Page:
Just follow basic germ courtesy rules. For instance, when you sneeze or cough cover your mouth with the inside of your elbow. DO NOT use your hands! If you do, simply GermX them or wash them in the bathroom. Runny nose? Keep tissues close at hand or go to the bathroom to clear that cave. No one wants to see the bats escaping. If you feel bad enough, it WILL show on your person. Take your “sick time” to have “you time.” It is a great excuse and will give your body time to rest up for a tougher day. This was my biggest concern this past week, but stay posted for happenings at Fontbonne. We have lots coming your way!!!

Jeanne :)


I remember, way back during last semester, when it came time for my roommate and I to decide what our housing situation would be for the fall semester. We unfortunately did not get a room on the much-coveted third floor of Medaille, but instead had to settle for whatever was left of the picked-over rooms on the building’s second floor. Little did I know during the “hurry up and choose” pressure of the moment that I had picked a room in what is potentially the worst spot ever.

Now, naturally you may be wondering, “What’s so bad about the location of your room?” If you want to experience the badness for yourself, just walk up the stairs to the second floor and open the door. There I am. Front and center. Where everyone can see. That’s what’s so bad about the location. Read on as I enlighten you.

First and foremost, anytime somebody comes through the door, I feel obliged to say “hello” to him or her if I’m sitting at my desk with my door open (which is 99.9% of the time when I’m in my dorm). This becomes quite awkward when I don’t actually know the person who has just come in through the door. What do I do? Stare dumbly at the person who has entered the floor? Pretend that I’m so engrossed in that monstrous beige organic textbook that I didn’t even notice the presence of another individual? Say “hello” even though I don’t know him or her? Aaah, the dilemma. And on top of that, the door squeaks like no other. My case in point: when I call home, my mom can hear the door open and close in the background, and she insists that I have one of the maintenance people come up and fix it. As if I have time to deal with that.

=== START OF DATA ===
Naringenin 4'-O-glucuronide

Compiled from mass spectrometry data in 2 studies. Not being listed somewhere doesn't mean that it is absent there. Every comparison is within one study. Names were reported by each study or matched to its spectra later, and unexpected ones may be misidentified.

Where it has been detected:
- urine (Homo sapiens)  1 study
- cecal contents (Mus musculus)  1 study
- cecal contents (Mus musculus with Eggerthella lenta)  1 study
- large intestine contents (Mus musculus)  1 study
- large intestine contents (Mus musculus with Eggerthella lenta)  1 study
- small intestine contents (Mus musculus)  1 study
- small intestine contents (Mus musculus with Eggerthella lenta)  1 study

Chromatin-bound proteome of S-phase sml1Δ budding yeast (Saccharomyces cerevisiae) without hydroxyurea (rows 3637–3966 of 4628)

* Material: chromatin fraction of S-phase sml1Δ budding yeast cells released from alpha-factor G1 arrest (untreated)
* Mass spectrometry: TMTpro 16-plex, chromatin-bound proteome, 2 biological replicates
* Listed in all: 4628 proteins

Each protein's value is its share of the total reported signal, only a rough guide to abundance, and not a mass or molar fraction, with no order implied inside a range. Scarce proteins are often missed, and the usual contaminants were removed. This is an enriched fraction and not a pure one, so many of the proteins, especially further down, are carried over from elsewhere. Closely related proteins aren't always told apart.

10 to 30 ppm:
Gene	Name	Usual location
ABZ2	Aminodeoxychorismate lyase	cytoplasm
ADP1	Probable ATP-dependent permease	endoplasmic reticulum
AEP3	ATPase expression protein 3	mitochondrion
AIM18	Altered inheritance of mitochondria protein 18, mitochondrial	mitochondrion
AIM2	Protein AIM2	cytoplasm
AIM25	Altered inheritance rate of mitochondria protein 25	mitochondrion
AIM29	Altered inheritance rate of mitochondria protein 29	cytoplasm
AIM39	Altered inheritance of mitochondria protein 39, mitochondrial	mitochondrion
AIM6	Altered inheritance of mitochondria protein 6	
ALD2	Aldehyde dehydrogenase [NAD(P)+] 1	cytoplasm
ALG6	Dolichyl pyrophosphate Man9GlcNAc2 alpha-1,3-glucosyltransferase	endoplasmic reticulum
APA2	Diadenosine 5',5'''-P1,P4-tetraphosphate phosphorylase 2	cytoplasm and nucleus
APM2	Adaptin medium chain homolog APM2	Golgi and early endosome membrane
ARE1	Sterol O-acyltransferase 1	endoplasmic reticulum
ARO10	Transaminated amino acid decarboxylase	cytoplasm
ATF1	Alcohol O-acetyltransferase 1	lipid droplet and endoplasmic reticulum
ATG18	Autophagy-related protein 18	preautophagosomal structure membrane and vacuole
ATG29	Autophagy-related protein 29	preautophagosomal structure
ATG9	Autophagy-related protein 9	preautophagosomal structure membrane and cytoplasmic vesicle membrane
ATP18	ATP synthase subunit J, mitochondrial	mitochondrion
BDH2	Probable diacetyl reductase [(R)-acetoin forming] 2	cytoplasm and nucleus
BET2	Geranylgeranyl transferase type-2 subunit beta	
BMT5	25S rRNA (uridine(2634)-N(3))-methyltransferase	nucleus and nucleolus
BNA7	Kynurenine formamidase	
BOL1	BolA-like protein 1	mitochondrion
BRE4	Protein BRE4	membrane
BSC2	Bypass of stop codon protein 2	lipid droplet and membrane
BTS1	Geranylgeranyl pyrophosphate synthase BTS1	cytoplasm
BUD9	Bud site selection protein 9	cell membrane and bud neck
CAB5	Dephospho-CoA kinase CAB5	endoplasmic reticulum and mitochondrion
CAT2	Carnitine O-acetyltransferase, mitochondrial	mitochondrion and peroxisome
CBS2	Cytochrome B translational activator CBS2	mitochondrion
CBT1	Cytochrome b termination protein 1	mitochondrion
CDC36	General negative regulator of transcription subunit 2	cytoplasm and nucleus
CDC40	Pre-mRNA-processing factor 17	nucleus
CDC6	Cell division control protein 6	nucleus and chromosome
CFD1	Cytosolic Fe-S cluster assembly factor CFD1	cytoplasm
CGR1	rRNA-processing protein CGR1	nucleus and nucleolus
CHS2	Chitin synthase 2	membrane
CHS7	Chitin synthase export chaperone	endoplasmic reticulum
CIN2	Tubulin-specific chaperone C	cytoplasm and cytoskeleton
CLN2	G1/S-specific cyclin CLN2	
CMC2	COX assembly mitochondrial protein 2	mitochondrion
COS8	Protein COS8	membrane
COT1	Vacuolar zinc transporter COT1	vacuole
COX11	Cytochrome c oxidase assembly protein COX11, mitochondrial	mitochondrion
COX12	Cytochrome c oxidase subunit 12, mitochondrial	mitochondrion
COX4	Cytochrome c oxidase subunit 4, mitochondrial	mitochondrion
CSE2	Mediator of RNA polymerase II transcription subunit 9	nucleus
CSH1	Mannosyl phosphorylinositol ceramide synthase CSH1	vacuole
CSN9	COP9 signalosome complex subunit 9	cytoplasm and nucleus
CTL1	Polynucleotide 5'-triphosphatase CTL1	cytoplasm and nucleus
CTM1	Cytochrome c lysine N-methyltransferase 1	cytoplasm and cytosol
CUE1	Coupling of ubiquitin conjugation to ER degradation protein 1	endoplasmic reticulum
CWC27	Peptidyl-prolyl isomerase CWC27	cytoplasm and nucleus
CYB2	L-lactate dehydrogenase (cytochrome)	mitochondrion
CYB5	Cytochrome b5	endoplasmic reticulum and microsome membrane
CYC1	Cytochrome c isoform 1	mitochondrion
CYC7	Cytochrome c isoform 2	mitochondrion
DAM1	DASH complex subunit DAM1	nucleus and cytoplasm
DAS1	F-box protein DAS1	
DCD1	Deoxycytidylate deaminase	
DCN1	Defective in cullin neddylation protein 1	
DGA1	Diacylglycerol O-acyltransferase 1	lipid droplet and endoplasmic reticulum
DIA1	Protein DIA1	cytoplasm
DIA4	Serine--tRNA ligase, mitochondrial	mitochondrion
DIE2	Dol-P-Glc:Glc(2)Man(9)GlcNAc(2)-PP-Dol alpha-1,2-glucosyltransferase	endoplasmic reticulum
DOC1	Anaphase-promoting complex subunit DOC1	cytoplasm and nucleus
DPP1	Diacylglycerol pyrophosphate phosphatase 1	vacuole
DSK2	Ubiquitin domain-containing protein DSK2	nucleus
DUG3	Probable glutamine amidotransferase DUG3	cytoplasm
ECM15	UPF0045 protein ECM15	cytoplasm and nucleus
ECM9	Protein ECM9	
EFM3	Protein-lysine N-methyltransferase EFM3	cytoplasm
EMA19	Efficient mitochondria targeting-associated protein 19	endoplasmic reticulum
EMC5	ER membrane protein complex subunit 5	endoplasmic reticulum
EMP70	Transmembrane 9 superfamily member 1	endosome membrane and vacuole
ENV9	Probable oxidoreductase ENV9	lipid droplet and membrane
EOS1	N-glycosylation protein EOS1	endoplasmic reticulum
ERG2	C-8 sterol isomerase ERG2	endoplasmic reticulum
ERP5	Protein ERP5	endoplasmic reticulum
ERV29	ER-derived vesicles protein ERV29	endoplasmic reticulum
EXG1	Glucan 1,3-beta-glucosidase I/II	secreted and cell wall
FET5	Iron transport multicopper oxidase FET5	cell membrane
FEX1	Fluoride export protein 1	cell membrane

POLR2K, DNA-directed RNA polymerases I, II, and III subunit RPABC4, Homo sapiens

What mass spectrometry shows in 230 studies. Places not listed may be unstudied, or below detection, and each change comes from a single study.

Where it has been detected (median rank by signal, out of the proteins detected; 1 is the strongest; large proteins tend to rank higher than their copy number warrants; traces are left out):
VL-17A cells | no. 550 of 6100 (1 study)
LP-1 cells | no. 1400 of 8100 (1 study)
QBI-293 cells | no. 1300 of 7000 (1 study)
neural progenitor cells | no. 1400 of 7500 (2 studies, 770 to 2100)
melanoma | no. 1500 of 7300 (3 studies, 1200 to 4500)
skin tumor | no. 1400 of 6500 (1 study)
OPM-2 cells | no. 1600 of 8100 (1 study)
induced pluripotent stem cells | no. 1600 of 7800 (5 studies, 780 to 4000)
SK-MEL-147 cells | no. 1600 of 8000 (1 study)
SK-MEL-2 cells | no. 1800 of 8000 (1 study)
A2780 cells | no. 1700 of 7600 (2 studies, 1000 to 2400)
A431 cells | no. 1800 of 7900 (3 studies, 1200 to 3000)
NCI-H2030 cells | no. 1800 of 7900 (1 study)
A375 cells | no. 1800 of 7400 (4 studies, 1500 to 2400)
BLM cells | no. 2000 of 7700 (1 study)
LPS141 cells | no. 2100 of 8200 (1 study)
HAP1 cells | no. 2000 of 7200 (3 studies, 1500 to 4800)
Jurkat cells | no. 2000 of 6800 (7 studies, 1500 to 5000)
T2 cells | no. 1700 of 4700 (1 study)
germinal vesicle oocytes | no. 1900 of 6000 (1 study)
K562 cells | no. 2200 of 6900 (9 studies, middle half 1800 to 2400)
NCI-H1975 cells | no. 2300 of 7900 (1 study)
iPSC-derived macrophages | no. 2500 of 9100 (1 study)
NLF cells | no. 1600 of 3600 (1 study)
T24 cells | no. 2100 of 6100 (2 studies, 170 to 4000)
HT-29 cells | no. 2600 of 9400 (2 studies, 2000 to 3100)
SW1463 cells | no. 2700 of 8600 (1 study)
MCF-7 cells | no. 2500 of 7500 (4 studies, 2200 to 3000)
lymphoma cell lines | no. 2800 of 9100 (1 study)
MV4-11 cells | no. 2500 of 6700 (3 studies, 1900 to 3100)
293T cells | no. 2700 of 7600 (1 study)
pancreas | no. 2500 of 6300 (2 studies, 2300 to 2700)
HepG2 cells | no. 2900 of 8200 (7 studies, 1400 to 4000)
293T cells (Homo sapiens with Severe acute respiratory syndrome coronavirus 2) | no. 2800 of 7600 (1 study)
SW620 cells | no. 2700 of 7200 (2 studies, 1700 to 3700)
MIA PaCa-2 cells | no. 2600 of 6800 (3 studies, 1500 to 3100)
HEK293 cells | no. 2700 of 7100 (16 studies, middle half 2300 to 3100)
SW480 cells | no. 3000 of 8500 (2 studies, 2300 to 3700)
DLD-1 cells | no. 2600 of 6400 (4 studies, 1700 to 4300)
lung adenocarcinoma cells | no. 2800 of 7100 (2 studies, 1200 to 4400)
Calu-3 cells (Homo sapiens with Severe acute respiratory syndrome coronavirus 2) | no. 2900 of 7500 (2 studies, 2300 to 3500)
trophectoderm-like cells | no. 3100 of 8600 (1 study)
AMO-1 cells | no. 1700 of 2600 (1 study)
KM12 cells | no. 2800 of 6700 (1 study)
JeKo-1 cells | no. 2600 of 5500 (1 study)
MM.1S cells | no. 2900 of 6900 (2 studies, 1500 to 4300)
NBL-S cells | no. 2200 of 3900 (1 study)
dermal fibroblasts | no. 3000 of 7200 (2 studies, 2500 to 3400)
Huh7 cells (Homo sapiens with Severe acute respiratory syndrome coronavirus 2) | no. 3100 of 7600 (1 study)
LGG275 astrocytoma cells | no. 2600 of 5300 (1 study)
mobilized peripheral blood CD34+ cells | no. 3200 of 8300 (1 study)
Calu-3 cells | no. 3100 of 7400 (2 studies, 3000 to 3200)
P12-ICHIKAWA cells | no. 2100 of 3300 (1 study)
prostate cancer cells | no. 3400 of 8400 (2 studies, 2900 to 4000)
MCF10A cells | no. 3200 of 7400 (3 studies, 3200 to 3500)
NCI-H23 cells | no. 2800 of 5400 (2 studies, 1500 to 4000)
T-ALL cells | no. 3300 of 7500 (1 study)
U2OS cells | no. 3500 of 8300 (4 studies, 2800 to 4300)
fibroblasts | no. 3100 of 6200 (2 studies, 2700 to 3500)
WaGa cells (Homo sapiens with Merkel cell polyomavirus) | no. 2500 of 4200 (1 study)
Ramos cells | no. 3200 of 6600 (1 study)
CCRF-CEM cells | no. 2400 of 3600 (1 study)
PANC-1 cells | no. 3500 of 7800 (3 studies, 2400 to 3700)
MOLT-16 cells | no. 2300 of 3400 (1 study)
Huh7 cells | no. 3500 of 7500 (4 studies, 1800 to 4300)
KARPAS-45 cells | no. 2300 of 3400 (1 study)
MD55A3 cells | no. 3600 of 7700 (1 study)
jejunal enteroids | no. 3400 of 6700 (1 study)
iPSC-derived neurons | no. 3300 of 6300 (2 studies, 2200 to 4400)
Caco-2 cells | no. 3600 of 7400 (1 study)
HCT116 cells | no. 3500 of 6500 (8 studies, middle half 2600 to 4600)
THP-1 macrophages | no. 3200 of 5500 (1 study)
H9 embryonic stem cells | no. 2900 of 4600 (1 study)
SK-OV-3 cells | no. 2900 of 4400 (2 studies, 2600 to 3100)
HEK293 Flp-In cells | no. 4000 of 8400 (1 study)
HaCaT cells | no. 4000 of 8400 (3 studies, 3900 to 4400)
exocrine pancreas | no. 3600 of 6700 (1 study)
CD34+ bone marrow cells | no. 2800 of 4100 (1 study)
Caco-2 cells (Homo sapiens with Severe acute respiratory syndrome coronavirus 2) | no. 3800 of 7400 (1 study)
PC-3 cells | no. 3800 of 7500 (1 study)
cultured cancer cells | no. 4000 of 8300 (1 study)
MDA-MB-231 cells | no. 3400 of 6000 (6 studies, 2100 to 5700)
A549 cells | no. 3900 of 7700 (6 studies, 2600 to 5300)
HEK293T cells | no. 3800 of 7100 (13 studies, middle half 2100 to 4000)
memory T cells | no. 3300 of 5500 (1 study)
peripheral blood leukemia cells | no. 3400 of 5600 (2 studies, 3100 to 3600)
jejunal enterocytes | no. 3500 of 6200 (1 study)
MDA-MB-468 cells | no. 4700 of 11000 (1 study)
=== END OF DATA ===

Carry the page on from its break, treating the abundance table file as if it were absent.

Secondly, I hate that everyone who walks through the door can see me studying, which is, like I mentioned above, 99.9% of the time. This has lead me to hypothesize that the people on my floor think of me in one of two ways:

A.) As the obnoxiously dedicated smarty pants who was dumb enough to choose a room right across from the door.

B.) As the lame girl who was sitting in the same position with that hideous beige textbook when you left for class an hour ago and still hasn’t moved.

Yes, if I had chosen a different room, maybe my fellow residents would have a different view of me.

The final reason my room is lousy, and the reason that ultimately inspired this blog post, is the fact that I can never again make popcorn in my dorm. I unfortunately burnt some a little while ago, and now the whole floor smells crispy. What makes the situation worse, however, are the comments I hear every time somebody walks by my room. Here are a few I have heard over the course of the evening:

“Burnt popcorn! My favorite smell!”

“Hmm..smells like somebody burnt popcorn or something.”

This has led me to not only smirk at the fact that I’m the cause of the less than delicious smell traveling down the hall and nobody can seem to figure it out, but also to cringe in embarrassment for my inability to use a microwave without causing a disaster. I think, for once, I may have to close my door this time.

Have a good rest of the week!


“French Exit” by The Antlers (arguably my favorite band)